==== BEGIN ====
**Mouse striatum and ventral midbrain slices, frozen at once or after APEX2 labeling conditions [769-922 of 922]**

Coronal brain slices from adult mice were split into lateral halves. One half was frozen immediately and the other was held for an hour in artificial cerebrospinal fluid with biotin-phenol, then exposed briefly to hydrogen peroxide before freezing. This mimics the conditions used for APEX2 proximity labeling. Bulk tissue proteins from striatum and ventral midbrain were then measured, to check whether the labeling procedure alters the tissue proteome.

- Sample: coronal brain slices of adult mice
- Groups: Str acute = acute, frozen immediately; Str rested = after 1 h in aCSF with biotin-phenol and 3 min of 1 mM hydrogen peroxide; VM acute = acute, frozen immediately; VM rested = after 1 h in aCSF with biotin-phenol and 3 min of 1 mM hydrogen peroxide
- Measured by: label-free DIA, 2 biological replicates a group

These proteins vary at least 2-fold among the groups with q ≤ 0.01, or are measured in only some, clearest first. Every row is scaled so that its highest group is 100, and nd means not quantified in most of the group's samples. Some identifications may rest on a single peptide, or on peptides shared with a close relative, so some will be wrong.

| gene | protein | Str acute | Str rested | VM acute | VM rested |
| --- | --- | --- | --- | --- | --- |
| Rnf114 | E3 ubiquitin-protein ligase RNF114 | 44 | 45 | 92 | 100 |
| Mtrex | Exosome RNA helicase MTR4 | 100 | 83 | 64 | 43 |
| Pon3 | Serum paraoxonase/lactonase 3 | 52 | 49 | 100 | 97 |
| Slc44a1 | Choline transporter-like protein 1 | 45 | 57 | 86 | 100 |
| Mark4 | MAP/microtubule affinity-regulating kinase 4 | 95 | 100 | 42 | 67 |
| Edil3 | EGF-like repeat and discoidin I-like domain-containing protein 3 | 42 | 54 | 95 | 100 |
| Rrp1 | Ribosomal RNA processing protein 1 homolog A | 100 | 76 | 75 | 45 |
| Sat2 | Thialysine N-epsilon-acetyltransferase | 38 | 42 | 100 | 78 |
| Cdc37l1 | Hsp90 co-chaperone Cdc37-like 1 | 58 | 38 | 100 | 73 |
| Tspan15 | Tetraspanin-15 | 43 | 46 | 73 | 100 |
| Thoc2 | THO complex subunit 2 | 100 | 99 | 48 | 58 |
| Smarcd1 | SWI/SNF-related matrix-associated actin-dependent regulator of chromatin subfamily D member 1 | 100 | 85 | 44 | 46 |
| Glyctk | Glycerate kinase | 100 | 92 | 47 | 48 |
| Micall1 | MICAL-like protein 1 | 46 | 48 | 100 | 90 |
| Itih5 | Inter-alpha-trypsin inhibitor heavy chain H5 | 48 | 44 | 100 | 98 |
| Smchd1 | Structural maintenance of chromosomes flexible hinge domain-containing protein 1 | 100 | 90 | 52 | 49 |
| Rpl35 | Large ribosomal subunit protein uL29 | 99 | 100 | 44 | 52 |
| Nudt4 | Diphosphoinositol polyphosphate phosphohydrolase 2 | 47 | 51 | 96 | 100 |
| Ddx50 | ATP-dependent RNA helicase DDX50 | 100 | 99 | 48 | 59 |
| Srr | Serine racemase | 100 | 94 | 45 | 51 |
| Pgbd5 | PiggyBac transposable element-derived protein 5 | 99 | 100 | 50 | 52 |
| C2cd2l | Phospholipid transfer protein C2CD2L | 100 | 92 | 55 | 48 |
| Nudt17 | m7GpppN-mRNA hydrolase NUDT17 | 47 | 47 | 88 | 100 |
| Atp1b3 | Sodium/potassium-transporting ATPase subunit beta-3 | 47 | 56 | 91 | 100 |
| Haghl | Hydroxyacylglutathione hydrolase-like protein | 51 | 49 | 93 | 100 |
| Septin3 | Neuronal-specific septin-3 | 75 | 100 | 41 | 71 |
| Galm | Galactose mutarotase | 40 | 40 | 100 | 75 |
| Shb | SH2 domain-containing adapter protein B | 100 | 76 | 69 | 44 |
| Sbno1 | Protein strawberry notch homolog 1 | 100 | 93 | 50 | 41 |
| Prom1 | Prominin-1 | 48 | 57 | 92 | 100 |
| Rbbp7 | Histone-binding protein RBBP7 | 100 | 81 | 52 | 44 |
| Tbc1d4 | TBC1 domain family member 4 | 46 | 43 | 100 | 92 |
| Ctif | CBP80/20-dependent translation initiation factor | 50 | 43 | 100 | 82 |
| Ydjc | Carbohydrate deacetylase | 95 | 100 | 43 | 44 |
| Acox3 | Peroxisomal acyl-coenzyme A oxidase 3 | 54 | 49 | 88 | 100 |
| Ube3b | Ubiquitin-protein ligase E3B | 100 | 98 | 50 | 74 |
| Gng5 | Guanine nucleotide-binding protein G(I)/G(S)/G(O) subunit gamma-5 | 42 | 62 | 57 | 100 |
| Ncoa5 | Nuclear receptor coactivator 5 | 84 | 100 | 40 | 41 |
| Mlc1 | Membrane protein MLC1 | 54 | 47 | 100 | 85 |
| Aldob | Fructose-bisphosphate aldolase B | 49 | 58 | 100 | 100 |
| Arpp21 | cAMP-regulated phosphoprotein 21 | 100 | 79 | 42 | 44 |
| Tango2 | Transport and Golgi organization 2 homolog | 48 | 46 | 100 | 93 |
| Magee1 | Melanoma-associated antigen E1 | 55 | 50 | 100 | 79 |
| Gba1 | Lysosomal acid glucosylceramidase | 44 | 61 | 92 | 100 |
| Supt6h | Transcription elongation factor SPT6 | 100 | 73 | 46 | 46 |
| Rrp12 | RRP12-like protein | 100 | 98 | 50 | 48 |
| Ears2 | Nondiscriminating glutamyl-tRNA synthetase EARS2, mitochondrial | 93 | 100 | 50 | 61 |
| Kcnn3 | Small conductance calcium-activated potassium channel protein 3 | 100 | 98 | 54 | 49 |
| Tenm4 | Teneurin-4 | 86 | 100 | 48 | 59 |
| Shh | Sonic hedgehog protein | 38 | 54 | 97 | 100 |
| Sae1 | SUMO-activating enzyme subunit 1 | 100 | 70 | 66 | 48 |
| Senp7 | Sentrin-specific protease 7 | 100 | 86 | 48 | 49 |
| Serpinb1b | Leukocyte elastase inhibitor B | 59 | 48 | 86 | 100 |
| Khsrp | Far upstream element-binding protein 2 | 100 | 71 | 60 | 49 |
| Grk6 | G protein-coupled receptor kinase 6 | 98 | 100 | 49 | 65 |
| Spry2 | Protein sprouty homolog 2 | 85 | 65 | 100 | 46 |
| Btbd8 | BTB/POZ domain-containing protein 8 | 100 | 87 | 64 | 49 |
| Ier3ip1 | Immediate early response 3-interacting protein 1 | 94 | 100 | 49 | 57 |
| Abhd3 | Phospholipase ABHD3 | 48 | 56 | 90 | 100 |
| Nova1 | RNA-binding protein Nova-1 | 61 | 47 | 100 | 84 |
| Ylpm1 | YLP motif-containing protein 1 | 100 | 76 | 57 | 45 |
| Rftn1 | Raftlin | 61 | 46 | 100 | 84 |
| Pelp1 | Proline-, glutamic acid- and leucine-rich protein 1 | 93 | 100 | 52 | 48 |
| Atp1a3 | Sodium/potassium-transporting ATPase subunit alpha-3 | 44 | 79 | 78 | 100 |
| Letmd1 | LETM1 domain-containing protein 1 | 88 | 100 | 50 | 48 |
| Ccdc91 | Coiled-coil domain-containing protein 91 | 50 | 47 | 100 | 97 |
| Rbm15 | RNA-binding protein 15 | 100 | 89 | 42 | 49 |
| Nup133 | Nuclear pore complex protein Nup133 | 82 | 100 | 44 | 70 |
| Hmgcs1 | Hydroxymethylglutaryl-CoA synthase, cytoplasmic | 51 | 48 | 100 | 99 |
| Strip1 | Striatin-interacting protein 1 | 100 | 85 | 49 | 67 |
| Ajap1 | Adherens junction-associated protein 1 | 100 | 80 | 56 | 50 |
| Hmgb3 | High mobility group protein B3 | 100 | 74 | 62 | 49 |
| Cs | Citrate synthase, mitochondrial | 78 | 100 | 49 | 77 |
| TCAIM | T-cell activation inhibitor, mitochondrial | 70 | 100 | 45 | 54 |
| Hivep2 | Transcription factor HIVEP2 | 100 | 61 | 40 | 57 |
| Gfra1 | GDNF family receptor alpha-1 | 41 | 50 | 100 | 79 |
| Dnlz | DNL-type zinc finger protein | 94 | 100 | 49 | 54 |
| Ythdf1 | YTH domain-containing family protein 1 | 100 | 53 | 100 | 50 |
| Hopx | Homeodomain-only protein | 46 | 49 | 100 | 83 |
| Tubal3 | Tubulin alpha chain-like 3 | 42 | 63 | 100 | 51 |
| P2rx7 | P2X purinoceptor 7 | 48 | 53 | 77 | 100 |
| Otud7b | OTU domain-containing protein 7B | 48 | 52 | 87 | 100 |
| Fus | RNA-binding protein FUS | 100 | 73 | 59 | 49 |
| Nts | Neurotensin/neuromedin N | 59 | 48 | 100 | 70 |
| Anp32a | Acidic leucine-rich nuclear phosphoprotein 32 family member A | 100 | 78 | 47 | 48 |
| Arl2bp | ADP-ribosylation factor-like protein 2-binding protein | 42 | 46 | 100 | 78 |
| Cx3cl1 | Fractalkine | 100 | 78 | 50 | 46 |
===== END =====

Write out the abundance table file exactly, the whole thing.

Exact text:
**Mouse striatum and ventral midbrain slices, frozen at once or after APEX2 labeling conditions [769-922 of 922]**

Coronal brain slices from adult mice were split into lateral halves. One half was frozen immediately and the other was held for an hour in artificial cerebrospinal fluid with biotin-phenol, then exposed briefly to hydrogen peroxide before freezing. This mimics the conditions used for APEX2 proximity labeling. Bulk tissue proteins from striatum and ventral midbrain were then measured, to check whether the labeling procedure alters the tissue proteome.

- Sample: coronal brain slices of adult mice
- Groups: Str acute = acute, frozen immediately; Str rested = after 1 h in aCSF with biotin-phenol and 3 min of 1 mM hydrogen peroxide; VM acute = acute, frozen immediately; VM rested = after 1 h in aCSF with biotin-phenol and 3 min of 1 mM hydrogen peroxide
- Measured by: label-free DIA, 2 biological replicates a group

These proteins vary at least 2-fold among the groups with q ≤ 0.01, or are measured in only some, clearest first. Every row is scaled so that its highest group is 100, and nd means not quantified in most of the group's samples. Some identifications may rest on a single peptide, or on peptides shared with a close relative, so some will be wrong.

| gene | protein | Str acute | Str rested | VM acute | VM rested |
| --- | --- | --- | --- | --- | --- |
| Rnf114 | E3 ubiquitin-protein ligase RNF114 | 44 | 45 | 92 | 100 |
| Mtrex | Exosome RNA helicase MTR4 | 100 | 83 | 64 | 43 |
| Pon3 | Serum paraoxonase/lactonase 3 | 52 | 49 | 100 | 97 |
| Slc44a1 | Choline transporter-like protein 1 | 45 | 57 | 86 | 100 |
| Mark4 | MAP/microtubule affinity-regulating kinase 4 | 95 | 100 | 42 | 67 |
| Edil3 | EGF-like repeat and discoidin I-like domain-containing protein 3 | 42 | 54 | 95 | 100 |
| Rrp1 | Ribosomal RNA processing protein 1 homolog A | 100 | 76 | 75 | 45 |
| Sat2 | Thialysine N-epsilon-acetyltransferase | 38 | 42 | 100 | 78 |
| Cdc37l1 | Hsp90 co-chaperone Cdc37-like 1 | 58 | 38 | 100 | 73 |
| Tspan15 | Tetraspanin-15 | 43 | 46 | 73 | 100 |
| Thoc2 | THO complex subunit 2 | 100 | 99 | 48 | 58 |
| Smarcd1 | SWI/SNF-related matrix-associated actin-dependent regulator of chromatin subfamily D member 1 | 100 | 85 | 44 | 46 |
| Glyctk | Glycerate kinase | 100 | 92 | 47 | 48 |
| Micall1 | MICAL-like protein 1 | 46 | 48 | 100 | 90 |
| Itih5 | Inter-alpha-trypsin inhibitor heavy chain H5 | 48 | 44 | 100 | 98 |
| Smchd1 | Structural maintenance of chromosomes flexible hinge domain-containing protein 1 | 100 | 90 | 52 | 49 |
| Rpl35 | Large ribosomal subunit protein uL29 | 99 | 100 | 44 | 52 |
| Nudt4 | Diphosphoinositol polyphosphate phosphohydrolase 2 | 47 | 51 | 96 | 100 |
| Ddx50 | ATP-dependent RNA helicase DDX50 | 100 | 99 | 48 | 59 |
| Srr | Serine racemase | 100 | 94 | 45 | 51 |
| Pgbd5 | PiggyBac transposable element-derived protein 5 | 99 | 100 | 50 | 52 |
| C2cd2l | Phospholipid transfer protein C2CD2L | 100 | 92 | 55 | 48 |
| Nudt17 | m7GpppN-mRNA hydrolase NUDT17 | 47 | 47 | 88 | 100 |
| Atp1b3 | Sodium/potassium-transporting ATPase subunit beta-3 | 47 | 56 | 91 | 100 |
| Haghl | Hydroxyacylglutathione hydrolase-like protein | 51 | 49 | 93 | 100 |
| Septin3 | Neuronal-specific septin-3 | 75 | 100 | 41 | 71 |
| Galm | Galactose mutarotase | 40 | 40 | 100 | 75 |
| Shb | SH2 domain-containing adapter protein B | 100 | 76 | 69 | 44 |
| Sbno1 | Protein strawberry notch homolog 1 | 100 | 93 | 50 | 41 |
| Prom1 | Prominin-1 | 48 | 57 | 92 | 100 |
| Rbbp7 | Histone-binding protein RBBP7 | 100 | 81 | 52 | 44 |
| Tbc1d4 | TBC1 domain family member 4 | 46 | 43 | 100 | 92 |
| Ctif | CBP80/20-dependent translation initiation factor | 50 | 43 | 100 | 82 |
| Ydjc | Carbohydrate deacetylase | 95 | 100 | 43 | 44 |
| Acox3 | Peroxisomal acyl-coenzyme A oxidase 3 | 54 | 49 | 88 | 100 |
| Ube3b | Ubiquitin-protein ligase E3B | 100 | 98 | 50 | 74 |
| Gng5 | Guanine nucleotide-binding protein G(I)/G(S)/G(O) subunit gamma-5 | 42 | 62 | 57 | 100 |
| Ncoa5 | Nuclear receptor coactivator 5 | 84 | 100 | 40 | 41 |
| Mlc1 | Membrane protein MLC1 | 54 | 47 | 100 | 85 |
| Aldob | Fructose-bisphosphate aldolase B | 49 | 58 | 100 | 100 |
| Arpp21 | cAMP-regulated phosphoprotein 21 | 100 | 79 | 42 | 44 |
| Tango2 | Transport and Golgi organization 2 homolog | 48 | 46 | 100 | 93 |
| Magee1 | Melanoma-associated antigen E1 | 55 | 50 | 100 | 79 |
| Gba1 | Lysosomal acid glucosylceramidase | 44 | 61 | 92 | 100 |
| Supt6h | Transcription elongation factor SPT6 | 100 | 73 | 46 | 46 |
| Rrp12 | RRP12-like protein | 100 | 98 | 50 | 48 |
| Ears2 | Nondiscriminating glutamyl-tRNA synthetase EARS2, mitochondrial | 93 | 100 | 50 | 61 |
| Kcnn3 | Small conductance calcium-activated potassium channel protein 3 | 100 | 98 | 54 | 49 |
| Tenm4 | Teneurin-4 | 86 | 100 | 48 | 59 |
| Shh | Sonic hedgehog protein | 38 | 54 | 97 | 100 |
| Sae1 | SUMO-activating enzyme subunit 1 | 100 | 70 | 66 | 48 |
| Senp7 | Sentrin-specific protease 7 | 100 | 86 | 48 | 49 |
| Serpinb1b | Leukocyte elastase inhibitor B | 59 | 48 | 86 | 100 |
| Khsrp | Far upstream element-binding protein 2 | 100 | 71 | 60 | 49 |
| Grk6 | G protein-coupled receptor kinase 6 | 98 | 100 | 49 | 65 |
| Spry2 | Protein sprouty homolog 2 | 85 | 65 | 100 | 46 |
| Btbd8 | BTB/POZ domain-containing protein 8 | 100 | 87 | 64 | 49 |
| Ier3ip1 | Immediate early response 3-interacting protein 1 | 94 | 100 | 49 | 57 |
| Abhd3 | Phospholipase ABHD3 | 48 | 56 | 90 | 100 |
| Nova1 | RNA-binding protein Nova-1 | 61 | 47 | 100 | 84 |
| Ylpm1 | YLP motif-containing protein 1 | 100 | 76 | 57 | 45 |
| Rftn1 | Raftlin | 61 | 46 | 100 | 84 |
| Pelp1 | Proline-, glutamic acid- and leucine-rich protein 1 | 93 | 100 | 52 | 48 |
| Atp1a3 | Sodium/potassium-transporting ATPase subunit alpha-3 | 44 | 79 | 78 | 100 |
| Letmd1 | LETM1 domain-containing protein 1 | 88 | 100 | 50 | 48 |
| Ccdc91 | Coiled-coil domain-containing protein 91 | 50 | 47 | 100 | 97 |
| Rbm15 | RNA-binding protein 15 | 100 | 89 | 42 | 49 |
| Nup133 | Nuclear pore complex protein Nup133 | 82 | 100 | 44 | 70 |
| Hmgcs1 | Hydroxymethylglutaryl-CoA synthase, cytoplasmic | 51 | 48 | 100 | 99 |
| Strip1 | Striatin-interacting protein 1 | 100 | 85 | 49 | 67 |
| Ajap1 | Adherens junction-associated protein 1 | 100 | 80 | 56 | 50 |
| Hmgb3 | High mobility group protein B3 | 100 | 74 | 62 | 49 |
| Cs | Citrate synthase, mitochondrial | 78 | 100 | 49 | 77 |
| TCAIM | T-cell activation inhibitor, mitochondrial | 70 | 100 | 45 | 54 |
| Hivep2 | Transcription factor HIVEP2 | 100 | 61 | 40 | 57 |
| Gfra1 | GDNF family receptor alpha-1 | 41 | 50 | 100 | 79 |
| Dnlz | DNL-type zinc finger protein | 94 | 100 | 49 | 54 |
| Ythdf1 | YTH domain-containing family protein 1 | 100 | 53 | 100 | 50 |
| Hopx | Homeodomain-only protein | 46 | 49 | 100 | 83 |
| Tubal3 | Tubulin alpha chain-like 3 | 42 | 63 | 100 | 51 |
| P2rx7 | P2X purinoceptor 7 | 48 | 53 | 77 | 100 |
| Otud7b | OTU domain-containing protein 7B | 48 | 52 | 87 | 100 |
| Fus | RNA-binding protein FUS | 100 | 73 | 59 | 49 |
| Nts | Neurotensin/neuromedin N | 59 | 48 | 100 | 70 |
| Anp32a | Acidic leucine-rich nuclear phosphoprotein 32 family member A | 100 | 78 | 47 | 48 |
| Arl2bp | ADP-ribosylation factor-like protein 2-binding protein | 42 | 46 | 100 | 78 |
| Cx3cl1 | Fractalkine | 100 | 78 | 50 | 46 |